7. Just so I'm clear. You're talking about the 3/5 Compromise that regarded slaves as not even a whole person? The rest of your argument and others similar is why o get angry about this conversation. It's like it's almost impossible for some people to say that slavery and the abolition was a major contributing factor. Yes, other things happened, and sure, slavery was dying off but the southern states that succeeded wrote in their constitutions. They were about to see a huge chunk of money and property get taken away. Why can't people say, yes, this was fucking major? I still not look at any, and I mean absolutely none of the confederate army as heroes that should ever be celebrated. Period.
  8. The heat was an issue but also malaria. With malaria, from my understanding, being a major issue for whites more than the Africans. Anyway I digress.
  9. Yeah malaria was a bitch for whites vs the Africans.
  10. To me the south gets chastised because it's warranted. We can say it was encroaching government control, but it actively succeeded to preserve a way of life, started a war, and then they lost. The take away would or should be to fight for what you believe, but it doesn't mean your belief is right.
  11. Wouldn't the "snowflake" label cut both ways though in this case? I do see your point. I will give you that.
  12. I will apply a tactic that most will often employ; not all Africans! Yes, some did sell their countrymen into slavery for firearms and munition. Some, not all. And by that token a few were responsible. Just as you would say not all whites owned slaves, were for slavery, or whatever else I will say not all of the massive continent of Africa sold imdividuals into slavery. It should also be noted that slave raids by the Portuguese happened before uneasy partnerships to establish slave trading. I think for me one of the saddest parts of these conversations, and likely the most angering, is how often the impact and atrocities committed in our own country gets turned into a "well, they did it first!" or grossly compared to incomparible comparisons. I also think it's shameful that the generals leading the charge in the south are celebrated as heros. And if anyone asks or says "what's the big deal about the statues? It doesn't even matter they're there" I'll ask, "what's the big deal about taking them down?"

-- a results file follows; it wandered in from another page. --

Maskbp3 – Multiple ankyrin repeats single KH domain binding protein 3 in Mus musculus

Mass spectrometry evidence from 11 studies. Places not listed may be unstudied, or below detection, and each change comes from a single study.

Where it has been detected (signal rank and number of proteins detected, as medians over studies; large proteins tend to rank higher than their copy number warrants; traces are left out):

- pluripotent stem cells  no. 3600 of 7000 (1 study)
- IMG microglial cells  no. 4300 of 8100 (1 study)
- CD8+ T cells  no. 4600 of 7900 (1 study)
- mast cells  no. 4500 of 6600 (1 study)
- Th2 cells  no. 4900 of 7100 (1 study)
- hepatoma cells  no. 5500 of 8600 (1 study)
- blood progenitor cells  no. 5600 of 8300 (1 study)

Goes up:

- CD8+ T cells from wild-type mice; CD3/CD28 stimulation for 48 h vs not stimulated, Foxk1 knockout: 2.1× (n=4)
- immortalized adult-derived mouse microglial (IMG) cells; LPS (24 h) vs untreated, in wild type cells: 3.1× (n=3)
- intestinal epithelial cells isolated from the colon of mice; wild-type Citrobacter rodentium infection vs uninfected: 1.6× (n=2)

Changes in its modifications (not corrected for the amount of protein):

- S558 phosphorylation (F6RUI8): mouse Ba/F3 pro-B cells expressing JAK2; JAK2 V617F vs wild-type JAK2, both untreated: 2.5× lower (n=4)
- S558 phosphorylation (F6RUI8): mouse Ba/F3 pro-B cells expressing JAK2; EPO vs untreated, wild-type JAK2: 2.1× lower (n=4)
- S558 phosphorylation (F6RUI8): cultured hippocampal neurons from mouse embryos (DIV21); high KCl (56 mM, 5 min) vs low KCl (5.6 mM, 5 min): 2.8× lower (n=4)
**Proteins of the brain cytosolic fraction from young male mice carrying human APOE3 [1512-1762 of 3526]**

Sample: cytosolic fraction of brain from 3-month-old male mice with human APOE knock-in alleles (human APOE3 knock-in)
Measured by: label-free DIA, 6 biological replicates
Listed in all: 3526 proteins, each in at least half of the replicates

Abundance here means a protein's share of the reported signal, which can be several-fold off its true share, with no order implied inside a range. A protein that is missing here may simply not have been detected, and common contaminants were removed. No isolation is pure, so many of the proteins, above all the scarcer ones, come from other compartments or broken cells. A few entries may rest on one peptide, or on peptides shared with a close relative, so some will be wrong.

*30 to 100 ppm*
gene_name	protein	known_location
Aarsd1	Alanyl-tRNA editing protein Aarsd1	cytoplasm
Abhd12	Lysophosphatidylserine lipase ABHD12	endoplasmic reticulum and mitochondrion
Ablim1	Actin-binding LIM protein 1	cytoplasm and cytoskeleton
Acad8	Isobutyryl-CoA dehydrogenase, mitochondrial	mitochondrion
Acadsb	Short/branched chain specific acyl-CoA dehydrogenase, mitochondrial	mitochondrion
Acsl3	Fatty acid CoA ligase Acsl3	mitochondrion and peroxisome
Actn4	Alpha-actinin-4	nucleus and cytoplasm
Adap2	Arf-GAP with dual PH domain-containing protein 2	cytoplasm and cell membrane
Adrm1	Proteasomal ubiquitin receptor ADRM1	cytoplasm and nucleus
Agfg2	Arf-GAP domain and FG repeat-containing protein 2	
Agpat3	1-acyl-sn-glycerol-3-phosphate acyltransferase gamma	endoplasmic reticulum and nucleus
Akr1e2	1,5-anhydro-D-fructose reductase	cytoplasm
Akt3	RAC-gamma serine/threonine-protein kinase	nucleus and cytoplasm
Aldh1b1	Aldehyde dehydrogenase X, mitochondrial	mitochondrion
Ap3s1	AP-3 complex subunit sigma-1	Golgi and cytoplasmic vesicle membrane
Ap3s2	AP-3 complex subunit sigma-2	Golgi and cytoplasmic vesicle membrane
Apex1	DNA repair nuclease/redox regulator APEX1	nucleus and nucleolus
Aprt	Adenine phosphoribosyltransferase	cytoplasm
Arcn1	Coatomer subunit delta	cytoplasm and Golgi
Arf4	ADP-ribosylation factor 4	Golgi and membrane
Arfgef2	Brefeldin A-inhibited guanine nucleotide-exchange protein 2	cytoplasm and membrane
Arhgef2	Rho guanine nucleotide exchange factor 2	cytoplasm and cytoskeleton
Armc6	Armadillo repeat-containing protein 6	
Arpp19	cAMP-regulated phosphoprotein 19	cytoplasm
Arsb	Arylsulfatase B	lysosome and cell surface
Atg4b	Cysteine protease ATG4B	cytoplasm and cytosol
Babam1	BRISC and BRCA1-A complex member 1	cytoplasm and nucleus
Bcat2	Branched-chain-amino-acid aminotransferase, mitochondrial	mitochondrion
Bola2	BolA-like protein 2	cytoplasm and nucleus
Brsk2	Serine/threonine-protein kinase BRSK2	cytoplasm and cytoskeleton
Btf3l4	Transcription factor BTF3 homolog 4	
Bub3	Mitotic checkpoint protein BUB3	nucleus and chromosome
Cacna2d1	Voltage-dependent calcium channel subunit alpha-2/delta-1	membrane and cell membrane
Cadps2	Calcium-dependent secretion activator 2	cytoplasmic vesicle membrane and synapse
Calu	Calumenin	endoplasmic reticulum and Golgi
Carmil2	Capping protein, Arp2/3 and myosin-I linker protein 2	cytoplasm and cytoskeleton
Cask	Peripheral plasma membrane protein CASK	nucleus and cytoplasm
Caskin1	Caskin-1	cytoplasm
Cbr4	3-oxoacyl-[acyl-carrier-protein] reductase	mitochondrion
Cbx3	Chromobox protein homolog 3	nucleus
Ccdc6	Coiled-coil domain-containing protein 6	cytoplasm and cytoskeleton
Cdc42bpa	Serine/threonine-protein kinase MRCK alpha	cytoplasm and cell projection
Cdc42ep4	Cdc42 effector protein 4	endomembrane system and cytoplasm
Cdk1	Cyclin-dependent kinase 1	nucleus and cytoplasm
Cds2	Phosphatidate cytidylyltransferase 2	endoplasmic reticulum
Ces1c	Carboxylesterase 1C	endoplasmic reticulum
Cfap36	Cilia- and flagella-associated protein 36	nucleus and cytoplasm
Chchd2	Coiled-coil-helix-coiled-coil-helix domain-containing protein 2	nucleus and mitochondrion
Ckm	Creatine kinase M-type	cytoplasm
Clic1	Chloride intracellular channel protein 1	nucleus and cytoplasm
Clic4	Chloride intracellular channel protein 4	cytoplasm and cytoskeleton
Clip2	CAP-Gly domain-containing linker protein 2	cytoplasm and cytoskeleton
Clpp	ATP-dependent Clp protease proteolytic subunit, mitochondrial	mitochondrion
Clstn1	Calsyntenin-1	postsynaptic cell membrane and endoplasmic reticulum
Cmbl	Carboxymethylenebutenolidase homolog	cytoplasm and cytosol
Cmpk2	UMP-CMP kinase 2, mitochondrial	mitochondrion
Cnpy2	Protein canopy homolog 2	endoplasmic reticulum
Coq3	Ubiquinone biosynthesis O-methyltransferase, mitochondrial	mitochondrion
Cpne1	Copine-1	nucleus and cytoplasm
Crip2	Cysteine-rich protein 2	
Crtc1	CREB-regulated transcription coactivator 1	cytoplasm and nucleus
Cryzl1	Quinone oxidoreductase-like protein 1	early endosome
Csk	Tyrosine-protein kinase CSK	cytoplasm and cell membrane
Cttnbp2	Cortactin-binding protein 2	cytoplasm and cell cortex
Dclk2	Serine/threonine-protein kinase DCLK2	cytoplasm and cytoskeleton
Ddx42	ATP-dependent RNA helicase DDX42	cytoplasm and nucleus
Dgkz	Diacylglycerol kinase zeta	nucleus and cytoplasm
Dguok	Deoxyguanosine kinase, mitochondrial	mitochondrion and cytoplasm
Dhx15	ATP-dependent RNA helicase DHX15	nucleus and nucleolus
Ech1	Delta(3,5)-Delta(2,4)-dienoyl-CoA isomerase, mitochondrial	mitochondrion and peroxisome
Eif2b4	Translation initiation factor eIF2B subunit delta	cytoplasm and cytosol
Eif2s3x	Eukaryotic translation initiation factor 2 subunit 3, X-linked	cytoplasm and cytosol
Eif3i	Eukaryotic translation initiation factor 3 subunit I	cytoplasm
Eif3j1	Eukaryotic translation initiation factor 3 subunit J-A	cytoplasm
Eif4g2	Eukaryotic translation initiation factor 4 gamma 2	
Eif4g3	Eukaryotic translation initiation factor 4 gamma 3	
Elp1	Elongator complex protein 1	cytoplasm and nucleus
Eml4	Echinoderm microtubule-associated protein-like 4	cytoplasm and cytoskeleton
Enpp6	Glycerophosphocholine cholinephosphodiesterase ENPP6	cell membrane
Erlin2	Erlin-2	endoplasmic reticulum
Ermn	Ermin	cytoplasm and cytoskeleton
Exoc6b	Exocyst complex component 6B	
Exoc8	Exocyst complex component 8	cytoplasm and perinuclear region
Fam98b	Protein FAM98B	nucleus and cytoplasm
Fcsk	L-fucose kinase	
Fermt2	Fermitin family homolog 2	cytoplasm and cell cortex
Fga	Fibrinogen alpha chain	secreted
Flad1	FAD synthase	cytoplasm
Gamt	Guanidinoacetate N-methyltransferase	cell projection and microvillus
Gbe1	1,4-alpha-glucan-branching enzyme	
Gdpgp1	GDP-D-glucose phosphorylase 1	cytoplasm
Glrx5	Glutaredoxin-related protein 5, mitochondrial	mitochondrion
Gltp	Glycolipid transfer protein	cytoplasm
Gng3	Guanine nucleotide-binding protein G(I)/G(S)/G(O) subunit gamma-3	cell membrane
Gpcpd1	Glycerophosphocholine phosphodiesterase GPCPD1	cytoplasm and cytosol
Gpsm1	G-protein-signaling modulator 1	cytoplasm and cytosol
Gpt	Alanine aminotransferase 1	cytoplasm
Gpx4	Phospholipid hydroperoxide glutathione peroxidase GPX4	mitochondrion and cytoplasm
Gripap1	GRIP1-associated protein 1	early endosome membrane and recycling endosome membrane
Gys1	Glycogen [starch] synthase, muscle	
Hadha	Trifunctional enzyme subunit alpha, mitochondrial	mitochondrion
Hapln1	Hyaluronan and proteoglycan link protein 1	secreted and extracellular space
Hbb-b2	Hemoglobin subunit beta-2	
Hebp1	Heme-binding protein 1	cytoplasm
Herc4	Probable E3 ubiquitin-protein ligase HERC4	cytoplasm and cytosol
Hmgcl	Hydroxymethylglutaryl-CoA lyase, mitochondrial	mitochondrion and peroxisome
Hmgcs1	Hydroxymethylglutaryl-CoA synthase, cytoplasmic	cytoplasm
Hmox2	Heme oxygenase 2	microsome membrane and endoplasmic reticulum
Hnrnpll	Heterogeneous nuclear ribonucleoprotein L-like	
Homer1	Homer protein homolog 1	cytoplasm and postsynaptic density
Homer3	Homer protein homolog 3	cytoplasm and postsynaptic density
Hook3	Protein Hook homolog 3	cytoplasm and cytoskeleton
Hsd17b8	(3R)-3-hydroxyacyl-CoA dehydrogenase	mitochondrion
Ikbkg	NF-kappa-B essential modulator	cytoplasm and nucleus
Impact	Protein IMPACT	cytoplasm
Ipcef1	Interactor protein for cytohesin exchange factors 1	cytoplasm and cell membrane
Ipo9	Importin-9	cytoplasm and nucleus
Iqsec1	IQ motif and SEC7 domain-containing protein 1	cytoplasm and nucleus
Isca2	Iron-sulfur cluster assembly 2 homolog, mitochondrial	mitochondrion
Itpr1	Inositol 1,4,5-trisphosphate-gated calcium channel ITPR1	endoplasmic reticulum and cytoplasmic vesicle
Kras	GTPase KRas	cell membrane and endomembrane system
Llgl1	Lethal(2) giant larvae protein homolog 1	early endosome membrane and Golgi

13. Lincoln entertained an option of a voluntary exodus, not mandatory, of slaves. The emancipation proclamation pretty much ended that idea. Further he didn't really explore it either. And yes, the north were no saints but it was clearly a better, life changing option for many seeking to leave their owners. But again can we please stop pretending slavery wasn't entrenched in the south's way of life? And im from the south. Way down south for that matter where racism is alive and well. It has nothing to do with politics I'm just calling a spade a spade, and not pretending otherwise.
  14. No, we don't. Not in the sense you're speaking. Yeah it's terrible how cheap minimum wage is and what people have to do to survive, but trivializing actual slavery where people where killed, mutilated, literally treated as property, and had a very real fear for their lives; a fear strong enough that many attempted to escape knowing full well capture meant an almost certain death is not the same as what corporations do today. Not by a long shot. I know there were multiple reasons for the south succeeding but I've never understood why slavery is considered almost an afterthought. If money were a driving force what exactly do you think would happen if their entire work force, their literal property were taken away?
  15. Trim your trees

    Fun fact: Locusts and cicadas are in fact different insects and entirely different orders. Locusts are part of the grasshopper family and even look like a "strange" grasshopper.